Not a dummy, but a genius

The genius you were born with is alive in you and can be accessed at any moment. Genius is your true reality, whereas limiting programming is an adopted persona.

by Ada Porat — 

On a recent visit to a bookstore, I noticed a wealth of books for dummies and idiots, such as Computers for Dummies and Complete Idiot’s Guide to Dating. I marveled at how readily we identify ourselves as dummies and idiots. We apparently think we are stupid, and that these books will help.

Why do we do this? Because we have been trained to regard ourselves as dumb.

When I was little, I used to rescue all kinds of animals in the wild, nursing them back to health. One day, my mother told me, “You are just wasting your time with these dumb animals.” That idea made an impression on me, and I was afraid of letting my caring nature show for many years. Mother supposedly knew everything, and if she said that showing empathy was a waste of time, then she was probably right.

Perhaps you had similar experiences that defined you as small, ugly, incapable or unlovable. And perhaps you went on to live as if that identity were true.

Yet you are more than that. The genius you were born with is alive in you and can be accessed at any moment. Genius is your true reality, whereas limiting programming is an adopted persona. The person you were before learning the self-defeating behavior is still very much available to you.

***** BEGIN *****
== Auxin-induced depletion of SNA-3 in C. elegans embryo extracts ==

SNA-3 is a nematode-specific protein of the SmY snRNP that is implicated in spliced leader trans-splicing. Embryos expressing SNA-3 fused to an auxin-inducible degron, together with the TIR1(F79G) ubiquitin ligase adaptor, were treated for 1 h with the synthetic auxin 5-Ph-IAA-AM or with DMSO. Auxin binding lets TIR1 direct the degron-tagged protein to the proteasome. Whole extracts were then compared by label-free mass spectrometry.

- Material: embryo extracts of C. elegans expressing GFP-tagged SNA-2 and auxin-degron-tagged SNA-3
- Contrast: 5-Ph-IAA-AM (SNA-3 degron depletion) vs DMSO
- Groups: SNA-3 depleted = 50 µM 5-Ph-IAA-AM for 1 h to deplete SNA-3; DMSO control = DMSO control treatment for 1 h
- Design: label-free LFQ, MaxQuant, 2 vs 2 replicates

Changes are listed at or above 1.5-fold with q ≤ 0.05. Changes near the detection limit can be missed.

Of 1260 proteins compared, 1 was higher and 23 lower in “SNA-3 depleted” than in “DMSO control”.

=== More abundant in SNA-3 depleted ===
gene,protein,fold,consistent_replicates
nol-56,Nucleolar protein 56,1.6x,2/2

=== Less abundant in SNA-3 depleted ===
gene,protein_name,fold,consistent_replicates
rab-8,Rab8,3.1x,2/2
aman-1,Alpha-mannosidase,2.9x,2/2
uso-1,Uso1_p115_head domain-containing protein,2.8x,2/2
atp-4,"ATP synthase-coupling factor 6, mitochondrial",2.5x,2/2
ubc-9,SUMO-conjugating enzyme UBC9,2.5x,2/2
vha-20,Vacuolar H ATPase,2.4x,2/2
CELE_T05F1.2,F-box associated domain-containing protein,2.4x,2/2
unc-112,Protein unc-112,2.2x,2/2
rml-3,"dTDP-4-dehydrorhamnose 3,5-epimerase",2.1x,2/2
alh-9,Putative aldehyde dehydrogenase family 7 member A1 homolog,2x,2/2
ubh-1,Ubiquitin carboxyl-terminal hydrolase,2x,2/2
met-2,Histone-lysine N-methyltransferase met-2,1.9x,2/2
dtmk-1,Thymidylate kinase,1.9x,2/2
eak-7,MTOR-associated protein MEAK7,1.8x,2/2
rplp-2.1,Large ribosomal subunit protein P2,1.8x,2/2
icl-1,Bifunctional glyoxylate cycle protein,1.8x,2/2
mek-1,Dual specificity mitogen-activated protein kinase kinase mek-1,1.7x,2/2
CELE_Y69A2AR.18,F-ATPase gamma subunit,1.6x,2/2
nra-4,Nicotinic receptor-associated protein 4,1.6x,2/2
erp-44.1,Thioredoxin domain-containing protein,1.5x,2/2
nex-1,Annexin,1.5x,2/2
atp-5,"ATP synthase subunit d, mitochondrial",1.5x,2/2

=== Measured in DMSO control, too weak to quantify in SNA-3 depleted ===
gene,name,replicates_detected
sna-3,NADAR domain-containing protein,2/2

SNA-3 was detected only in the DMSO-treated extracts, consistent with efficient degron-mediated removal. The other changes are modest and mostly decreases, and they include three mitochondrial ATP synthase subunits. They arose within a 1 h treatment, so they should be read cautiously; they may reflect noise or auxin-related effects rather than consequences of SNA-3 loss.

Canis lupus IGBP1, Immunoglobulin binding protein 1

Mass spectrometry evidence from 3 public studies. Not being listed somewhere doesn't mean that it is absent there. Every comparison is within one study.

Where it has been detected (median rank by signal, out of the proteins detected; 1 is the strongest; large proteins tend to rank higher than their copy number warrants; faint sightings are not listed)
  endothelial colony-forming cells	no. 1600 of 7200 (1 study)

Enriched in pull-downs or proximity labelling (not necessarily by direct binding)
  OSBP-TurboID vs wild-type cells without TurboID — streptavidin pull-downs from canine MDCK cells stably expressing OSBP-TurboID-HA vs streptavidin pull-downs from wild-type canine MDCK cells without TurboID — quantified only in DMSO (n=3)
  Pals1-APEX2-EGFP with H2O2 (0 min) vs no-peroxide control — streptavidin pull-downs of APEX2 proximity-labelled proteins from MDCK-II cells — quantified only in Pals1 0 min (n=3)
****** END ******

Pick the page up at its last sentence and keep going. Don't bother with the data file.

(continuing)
There is a story about an elementary school teacher who checked her class roster on the first day of school. Next to each child’s name was a very high number. Miss Everett read 126, 135, 140, with her eyebrows raised. “Thank goodness I finally have a bright class!” she exclaimed.

Miss Everett went on to stimulate the loftiest abilities in those children. She gave them challenging projects, took them on field trips and offered them leeway to explore their creativity. At the end of the semester all the students had earned As and Bs.

The day after report cards were distributed, the principal called her in and asked, “Miss Everett, what did you do with these kids?”

“What do you mean?” Miss Everett asked innocently.

“You took some of the lowest-functioning students in the school and turned them into geniuses!”

“I do not understand what you are talking about,” the teacher replied. “These kids were bright when I got them. Here, just look at their IQs in my roster.”

The principal scanned her roster and replied, “Miss Everett, these are their locker numbers!”

We all tend to become who we think we are, so let us focus on the highest qualities in ourselves and others.

 

Ada Porat is a holistic health practitioner and life balance coach with extensive international teaching and clinical experience. She uses body/mind/spirit techniques to help her clients develop their full potential. www.AdaPorat.com or 602-283-4628.

Reprinted from AzNetNews, Volume 26, Number 5, October/November 2007.

, , , , , , ,
Web Analytics